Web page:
BUCKHANNON – With Morgantown as the only city in the state to have earned the designation “Bicycle Friendly Community,” Buckhannon is hoping to follow suit as it continues to make strides with downtown bicycle and pedestrian-friendly accommodations.
Recently, the city has applied to be designated as a “Bicycle Friendly Community” through the League of American Cyclists.
“This is another tool to let the community and visitors know that the city is welcoming and easy to get around, whether by bike, on foot, with a stroller or mobility device, or with a motor vehicle,” said Callie Cronin Sams, city grant writer and information coordinator.
Though there is no grant application directly associated with the designation, Sams advised that if the city is tagged as a “Bicycle Friendly Community” – or even just applies for the designation – it demonstrates the city’s commitment to “Complete Streets” designs and making the sidewalks and streets accessible to all users.
“This will be useful in future grant applications, such as the West Virginia Department of Highways Transportation Alternatives Program and Recreational Trails grants,” she added.
To determine Buckhannon’s rating as a bicycle-friendly community, the city is asking residents to complete a public survey that takes 10-15 minutes.
Aside from the potential designation, the data collected will be useful for the city’s planning process, as the information can be used in planning streets, sidewalk and trail projects.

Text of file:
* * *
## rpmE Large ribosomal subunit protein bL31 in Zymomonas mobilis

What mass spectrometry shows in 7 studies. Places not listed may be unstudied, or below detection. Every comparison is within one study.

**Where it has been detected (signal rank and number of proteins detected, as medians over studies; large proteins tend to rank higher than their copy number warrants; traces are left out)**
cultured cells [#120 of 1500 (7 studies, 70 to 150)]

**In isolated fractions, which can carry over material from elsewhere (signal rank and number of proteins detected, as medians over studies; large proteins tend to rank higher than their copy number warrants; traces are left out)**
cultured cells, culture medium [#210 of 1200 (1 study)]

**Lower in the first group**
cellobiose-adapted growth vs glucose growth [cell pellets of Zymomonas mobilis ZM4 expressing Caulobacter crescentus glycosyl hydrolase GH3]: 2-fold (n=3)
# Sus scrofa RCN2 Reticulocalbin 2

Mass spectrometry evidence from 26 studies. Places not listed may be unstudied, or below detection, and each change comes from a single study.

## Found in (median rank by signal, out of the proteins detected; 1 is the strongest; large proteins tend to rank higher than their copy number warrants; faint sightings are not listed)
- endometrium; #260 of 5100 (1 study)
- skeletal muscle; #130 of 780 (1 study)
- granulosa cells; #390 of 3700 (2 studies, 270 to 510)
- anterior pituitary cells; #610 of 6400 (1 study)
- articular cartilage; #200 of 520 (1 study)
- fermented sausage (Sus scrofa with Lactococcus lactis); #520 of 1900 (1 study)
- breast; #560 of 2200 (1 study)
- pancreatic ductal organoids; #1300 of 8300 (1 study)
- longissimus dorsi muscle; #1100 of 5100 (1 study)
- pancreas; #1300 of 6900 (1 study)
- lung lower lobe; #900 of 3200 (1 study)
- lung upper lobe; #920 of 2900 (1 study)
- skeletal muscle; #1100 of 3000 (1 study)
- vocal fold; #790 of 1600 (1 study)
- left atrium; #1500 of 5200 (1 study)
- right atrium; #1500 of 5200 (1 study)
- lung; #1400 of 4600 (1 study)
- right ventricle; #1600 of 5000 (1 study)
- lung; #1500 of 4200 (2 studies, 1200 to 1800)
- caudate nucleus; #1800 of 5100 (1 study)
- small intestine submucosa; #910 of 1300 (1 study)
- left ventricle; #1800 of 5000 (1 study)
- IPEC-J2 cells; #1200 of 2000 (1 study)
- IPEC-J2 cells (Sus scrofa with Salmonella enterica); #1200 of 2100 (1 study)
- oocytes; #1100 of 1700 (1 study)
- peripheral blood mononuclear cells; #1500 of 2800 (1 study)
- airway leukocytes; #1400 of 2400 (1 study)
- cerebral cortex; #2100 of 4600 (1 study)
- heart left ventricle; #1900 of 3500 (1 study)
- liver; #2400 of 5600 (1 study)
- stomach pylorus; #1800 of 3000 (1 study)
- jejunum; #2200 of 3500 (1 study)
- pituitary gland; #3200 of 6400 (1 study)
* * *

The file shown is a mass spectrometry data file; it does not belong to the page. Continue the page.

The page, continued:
The survey ends Sunday, March 24. Residents can take the survey at https://www.surveymonkey.com/r/app_BFC_SP19
In past years, the city has put in effort to accommodate both pedestrians and bicyclists, with the Riverwalk Trail and extensions, bike racks on Main Street and two-wheel parking spaces as notable accomplishments.
Sams said the city continues to make improvements to sidewalks, increasing ADA-accessibility around town.
“I’ll note that in addition to those who use a wheelchair or other mobility enhancing device, these improvements are very useful to people pushing a stroller, walking their bike, or using a delivery cart or other tool,” she said. “They also reduce trip-and-fall incidents, keeping our seniors and the general population safer.”
Currently, the city’s street department is paving sidewalks that will link Trader’s Alley to Jawbone Park, an accommodation to attendees making their way through downtown for summer festivities.
“I am excited to have a smooth route from Festival Fridays at Jawbone Park directly to Main Street for dinner or ice cream afterward while pushing my daughter in her stroller or pulling her in the bike trailer,” Sams said. “It’s nice to have that option and not be right along South Florida Street traffic.”